Ritenbaugh explains his theory about what it means to be hidden in the world. Those who are chosen by God were hidden in the world because before we believed, we were just like everyone else. We looked and acted just like everyone else. How did Jesus hide us once he made us his treasure? He sent us right back into the world. After we are redeemed, we are still hidden in the world, but in a different way.

To explain the concept of being in the world but set apart, Ritenbaugh pointed to the prayer of Jesus in John 17. Jesus said that his disciples are in this world but they are not of us world, just as he is not of this world.

Our Lord and Savior, finding the treasure of His elect in the world, conceals and protects them against all the depredations of the enemy. Remember, we’re hidden. That’s the protection part. And with His own life’s blood, He redeemed us with joy. That’s the lesson of this parable.

Richard T. Ritenbaugh

The pair of parables remind me of the Story of the Lost Son (Luke 15:11-31). When the younger son ran off and squandered everything on wild living, he came back to his father to humbly ask for forgiveness. Instead of being angry and treating him as he deserved, the father treated him like a treasured possession. He celebrated. He was joyful!

Each of the parables about the kingdom of God conveys a powerful message and each message generates an emotional response in me. Hope. Faith. Joy. The parable of the hidden treasure brings me joy because it shows how precious we are to God. There is joy in heaven when those who were lost are found. Jesus is overjoyed whenever he finds a treasured person in this broken, messed up world. We are valuable to him, like precious pearls.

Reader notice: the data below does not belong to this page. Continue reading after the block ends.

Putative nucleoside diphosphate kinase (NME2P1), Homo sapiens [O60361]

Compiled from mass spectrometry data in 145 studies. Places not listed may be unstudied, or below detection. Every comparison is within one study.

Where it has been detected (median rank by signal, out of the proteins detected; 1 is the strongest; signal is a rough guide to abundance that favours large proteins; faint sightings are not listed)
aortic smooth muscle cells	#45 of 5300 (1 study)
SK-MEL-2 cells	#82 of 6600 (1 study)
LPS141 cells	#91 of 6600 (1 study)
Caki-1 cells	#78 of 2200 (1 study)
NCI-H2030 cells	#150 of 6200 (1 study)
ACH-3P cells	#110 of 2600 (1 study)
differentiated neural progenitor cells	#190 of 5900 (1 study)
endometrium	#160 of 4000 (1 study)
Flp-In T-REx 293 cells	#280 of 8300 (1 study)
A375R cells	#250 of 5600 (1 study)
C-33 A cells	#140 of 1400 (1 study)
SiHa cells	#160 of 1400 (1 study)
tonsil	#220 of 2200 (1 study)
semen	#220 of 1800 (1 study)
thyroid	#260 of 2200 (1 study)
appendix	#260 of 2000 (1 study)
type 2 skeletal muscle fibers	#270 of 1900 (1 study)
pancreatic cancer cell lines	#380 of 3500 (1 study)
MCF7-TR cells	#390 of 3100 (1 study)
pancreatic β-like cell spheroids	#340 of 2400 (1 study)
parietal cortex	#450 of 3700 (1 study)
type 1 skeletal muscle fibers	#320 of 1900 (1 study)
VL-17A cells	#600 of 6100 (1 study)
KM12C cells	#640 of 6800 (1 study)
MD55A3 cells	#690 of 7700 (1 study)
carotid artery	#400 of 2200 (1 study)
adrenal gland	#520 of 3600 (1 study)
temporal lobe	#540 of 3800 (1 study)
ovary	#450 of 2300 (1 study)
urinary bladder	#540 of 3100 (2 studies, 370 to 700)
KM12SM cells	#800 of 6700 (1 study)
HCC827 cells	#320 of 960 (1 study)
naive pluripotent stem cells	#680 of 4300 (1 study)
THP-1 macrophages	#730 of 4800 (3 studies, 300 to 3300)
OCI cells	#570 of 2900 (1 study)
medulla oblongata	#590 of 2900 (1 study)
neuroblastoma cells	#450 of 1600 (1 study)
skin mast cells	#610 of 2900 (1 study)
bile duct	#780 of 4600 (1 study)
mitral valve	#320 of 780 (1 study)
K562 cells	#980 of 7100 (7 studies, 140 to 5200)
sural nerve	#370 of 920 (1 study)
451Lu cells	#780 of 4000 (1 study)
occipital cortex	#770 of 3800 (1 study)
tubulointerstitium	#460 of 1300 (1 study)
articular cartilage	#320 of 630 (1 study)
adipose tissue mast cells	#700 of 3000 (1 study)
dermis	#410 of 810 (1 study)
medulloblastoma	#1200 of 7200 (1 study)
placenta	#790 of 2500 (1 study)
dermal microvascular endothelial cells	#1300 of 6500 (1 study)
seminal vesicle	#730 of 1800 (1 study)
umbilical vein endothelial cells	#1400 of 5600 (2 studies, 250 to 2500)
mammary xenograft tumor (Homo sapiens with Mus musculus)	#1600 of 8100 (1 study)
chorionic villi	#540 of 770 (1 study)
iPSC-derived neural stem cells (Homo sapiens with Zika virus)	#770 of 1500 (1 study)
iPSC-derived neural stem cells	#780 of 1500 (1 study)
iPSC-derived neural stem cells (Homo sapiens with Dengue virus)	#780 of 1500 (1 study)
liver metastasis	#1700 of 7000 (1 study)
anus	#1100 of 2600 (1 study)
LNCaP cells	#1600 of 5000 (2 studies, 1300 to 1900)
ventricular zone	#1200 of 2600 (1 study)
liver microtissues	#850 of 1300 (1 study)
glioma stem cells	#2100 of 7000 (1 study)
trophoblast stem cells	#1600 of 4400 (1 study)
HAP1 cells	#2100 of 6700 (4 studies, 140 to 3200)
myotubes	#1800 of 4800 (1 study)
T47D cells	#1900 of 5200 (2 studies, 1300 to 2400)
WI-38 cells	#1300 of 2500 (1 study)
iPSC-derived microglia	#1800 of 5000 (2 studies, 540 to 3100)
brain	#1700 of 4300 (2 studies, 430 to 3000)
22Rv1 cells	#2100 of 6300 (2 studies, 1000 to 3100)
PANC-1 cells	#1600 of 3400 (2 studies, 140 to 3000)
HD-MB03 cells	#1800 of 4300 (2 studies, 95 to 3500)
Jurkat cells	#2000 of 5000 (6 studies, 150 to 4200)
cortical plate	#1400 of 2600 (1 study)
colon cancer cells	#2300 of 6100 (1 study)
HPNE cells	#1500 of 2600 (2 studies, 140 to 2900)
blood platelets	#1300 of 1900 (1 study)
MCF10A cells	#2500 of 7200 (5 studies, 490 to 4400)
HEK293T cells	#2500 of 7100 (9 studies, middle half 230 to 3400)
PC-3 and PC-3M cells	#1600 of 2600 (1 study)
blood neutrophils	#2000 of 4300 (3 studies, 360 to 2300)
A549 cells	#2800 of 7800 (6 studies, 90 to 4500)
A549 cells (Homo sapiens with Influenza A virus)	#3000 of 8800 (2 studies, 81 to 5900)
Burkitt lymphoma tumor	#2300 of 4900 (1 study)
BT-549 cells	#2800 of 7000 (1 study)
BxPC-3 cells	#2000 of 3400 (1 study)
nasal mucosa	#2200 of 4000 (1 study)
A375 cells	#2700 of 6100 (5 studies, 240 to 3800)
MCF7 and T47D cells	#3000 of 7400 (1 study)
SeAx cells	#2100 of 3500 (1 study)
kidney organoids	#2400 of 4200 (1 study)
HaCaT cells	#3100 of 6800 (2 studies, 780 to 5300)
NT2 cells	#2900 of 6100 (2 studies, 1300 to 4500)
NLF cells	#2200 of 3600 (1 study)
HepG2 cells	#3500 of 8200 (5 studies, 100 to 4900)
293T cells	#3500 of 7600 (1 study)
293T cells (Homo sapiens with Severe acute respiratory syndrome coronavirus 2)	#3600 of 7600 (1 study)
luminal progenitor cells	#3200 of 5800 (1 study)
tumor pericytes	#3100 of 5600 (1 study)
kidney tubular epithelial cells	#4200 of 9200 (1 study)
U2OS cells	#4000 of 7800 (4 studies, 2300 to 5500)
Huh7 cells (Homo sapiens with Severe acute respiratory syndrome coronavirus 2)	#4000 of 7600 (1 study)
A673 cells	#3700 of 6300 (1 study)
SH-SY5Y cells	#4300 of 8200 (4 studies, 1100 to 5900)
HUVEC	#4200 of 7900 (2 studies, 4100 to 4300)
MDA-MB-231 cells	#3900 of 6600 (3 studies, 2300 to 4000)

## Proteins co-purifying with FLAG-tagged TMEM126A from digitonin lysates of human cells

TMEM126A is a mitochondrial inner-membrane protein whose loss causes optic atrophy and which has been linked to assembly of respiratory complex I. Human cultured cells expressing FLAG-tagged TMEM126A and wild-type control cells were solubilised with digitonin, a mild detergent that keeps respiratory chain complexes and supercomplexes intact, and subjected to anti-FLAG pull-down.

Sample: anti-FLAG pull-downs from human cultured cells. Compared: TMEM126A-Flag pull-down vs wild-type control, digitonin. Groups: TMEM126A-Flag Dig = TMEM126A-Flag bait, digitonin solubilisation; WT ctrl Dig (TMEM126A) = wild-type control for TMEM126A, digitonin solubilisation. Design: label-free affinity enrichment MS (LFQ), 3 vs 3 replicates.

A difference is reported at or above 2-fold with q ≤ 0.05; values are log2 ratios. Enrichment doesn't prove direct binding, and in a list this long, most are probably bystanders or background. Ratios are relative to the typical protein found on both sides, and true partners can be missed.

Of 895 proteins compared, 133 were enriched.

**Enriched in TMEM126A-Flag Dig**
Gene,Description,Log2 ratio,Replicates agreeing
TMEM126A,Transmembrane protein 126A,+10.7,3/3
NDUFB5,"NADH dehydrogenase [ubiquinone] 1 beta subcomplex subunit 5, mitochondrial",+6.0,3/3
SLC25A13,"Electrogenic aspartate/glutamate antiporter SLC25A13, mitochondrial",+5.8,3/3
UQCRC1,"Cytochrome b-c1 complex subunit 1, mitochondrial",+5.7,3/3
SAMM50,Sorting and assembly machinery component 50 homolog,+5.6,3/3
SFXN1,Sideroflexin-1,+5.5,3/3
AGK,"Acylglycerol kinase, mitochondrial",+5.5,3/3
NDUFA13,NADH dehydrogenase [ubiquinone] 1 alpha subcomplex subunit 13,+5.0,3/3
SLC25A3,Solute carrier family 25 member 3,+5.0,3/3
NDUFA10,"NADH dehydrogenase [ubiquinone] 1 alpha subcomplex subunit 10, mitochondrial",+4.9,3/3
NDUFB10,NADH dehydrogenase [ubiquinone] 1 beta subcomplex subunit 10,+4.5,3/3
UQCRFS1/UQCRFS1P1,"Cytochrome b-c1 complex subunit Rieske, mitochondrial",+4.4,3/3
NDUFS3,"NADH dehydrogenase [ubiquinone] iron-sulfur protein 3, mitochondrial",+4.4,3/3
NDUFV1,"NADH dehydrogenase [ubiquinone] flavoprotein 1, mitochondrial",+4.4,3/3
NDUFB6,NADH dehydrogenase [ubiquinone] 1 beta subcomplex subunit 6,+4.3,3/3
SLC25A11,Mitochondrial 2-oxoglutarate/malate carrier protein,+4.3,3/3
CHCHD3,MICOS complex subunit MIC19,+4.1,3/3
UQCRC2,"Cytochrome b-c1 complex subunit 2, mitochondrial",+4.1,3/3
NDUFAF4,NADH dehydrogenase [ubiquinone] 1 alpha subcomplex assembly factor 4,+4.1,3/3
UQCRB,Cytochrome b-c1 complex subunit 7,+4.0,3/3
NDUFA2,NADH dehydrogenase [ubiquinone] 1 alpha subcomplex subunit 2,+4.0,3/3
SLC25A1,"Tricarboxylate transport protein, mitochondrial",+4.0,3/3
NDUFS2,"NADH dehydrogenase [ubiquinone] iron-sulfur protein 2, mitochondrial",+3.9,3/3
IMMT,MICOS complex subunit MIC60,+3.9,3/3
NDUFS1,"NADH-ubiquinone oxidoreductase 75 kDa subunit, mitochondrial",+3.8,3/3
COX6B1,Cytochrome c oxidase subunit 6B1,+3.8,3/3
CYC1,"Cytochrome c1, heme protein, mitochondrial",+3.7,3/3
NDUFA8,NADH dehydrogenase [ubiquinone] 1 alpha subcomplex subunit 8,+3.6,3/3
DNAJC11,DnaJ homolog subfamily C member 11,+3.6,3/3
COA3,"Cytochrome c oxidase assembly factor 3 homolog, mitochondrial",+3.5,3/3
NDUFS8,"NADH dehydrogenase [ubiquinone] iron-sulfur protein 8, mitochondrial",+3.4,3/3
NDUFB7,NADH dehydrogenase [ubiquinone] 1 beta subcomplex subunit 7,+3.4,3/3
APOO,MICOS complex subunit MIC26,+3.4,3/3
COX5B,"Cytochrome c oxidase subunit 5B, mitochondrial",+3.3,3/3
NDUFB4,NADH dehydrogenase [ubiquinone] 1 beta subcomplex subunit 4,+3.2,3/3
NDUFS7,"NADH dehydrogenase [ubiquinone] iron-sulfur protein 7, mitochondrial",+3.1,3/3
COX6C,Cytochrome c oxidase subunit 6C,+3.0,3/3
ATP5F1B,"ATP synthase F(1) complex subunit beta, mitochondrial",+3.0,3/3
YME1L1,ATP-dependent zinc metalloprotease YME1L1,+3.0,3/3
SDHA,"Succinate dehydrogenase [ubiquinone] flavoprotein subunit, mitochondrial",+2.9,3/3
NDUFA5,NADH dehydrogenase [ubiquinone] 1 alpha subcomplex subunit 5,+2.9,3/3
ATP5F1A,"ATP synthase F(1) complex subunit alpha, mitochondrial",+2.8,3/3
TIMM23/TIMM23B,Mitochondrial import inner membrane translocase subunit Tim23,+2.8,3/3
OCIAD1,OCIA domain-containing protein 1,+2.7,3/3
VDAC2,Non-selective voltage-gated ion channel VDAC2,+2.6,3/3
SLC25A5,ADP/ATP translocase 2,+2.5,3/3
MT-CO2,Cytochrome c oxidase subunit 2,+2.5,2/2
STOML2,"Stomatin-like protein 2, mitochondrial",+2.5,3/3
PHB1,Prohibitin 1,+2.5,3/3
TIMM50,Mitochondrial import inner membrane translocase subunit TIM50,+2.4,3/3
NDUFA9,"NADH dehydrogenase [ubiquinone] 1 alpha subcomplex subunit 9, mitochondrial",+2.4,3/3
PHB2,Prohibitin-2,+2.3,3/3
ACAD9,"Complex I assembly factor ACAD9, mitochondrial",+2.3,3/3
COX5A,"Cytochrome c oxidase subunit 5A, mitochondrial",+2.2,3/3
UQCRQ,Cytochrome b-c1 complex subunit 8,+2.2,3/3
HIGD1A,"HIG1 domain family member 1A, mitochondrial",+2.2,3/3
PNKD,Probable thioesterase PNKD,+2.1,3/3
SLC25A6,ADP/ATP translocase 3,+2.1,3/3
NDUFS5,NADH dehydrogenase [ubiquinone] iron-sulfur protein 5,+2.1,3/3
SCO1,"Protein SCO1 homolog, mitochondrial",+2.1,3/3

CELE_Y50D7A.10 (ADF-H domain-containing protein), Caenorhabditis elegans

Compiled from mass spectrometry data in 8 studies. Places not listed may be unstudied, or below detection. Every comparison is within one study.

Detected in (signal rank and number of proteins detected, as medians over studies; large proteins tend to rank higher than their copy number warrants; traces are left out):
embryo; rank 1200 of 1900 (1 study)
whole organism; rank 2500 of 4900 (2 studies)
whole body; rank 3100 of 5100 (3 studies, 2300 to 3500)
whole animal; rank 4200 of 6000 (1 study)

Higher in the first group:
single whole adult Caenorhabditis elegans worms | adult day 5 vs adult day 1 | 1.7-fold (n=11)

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Return of the Prodigal Son, by Rembrandt. Public Domain, https://commons.wikimedia.org/w/index.php?curid=22353933

Chains He Shall Break

This Christmas season, I found myself feeling so discouraged about the state of human hearts, mine included, I knew I needed to stop and reflect on my reasons for hope. On Christmas Eve, I went to church and sang carols, then came home and looked up the lyrics to one my favorites: “O Holy Night.” Not only does this song have an interesting history, the lyrics give me much food for reflection.

  1. Long lay the world. These words remind me that the world waited for the Messiah for a long, long time. It was hundreds of years between Old Testament prophesies and the birth of Jesus. Now the world groans waiting for Jesus to return. Sometimes I get impatient waiting for God’s promises to be fulfilled and have to remind myself that God’s timing is not mine. With the Lord a day is like a thousand years, and a thousand years are like a day. The Lord is not slow to fulfill His promise as some understand slowness, but is patient with you, not wanting anyone to perish, but everyone to repentance. (2 Peter 3:8-9)
  2. In sin and error pining. The world is enslaved by sin and longs to be set free. The lonely soul pines for the presence of God. Many people don’t know what they’re missing, they just know something is missing. The world chases money and success and attention and adulation, but in the end, finds an emptiness that this world cannot fill,
  3. He appeared and the soul felt its worth. All who have been saved know that there is no gift more precious than knowing that despite your sinfulness and failings, Jesus loves you. When Jesus appears in your life, the soul feels its worth as a precious child of God, one worth dying for.
  4. A thrill of hope. One of my friends doesn’t like it when people of faith use the word hope. I think she equates hope with wanting something to happen or wanting something to be true. But I see hope as the expectation of something good. Hope is trusting that God’s promises will be fulfilled. The thrill of hope is being uplifted by God’s promises, by the expectation of good things to come.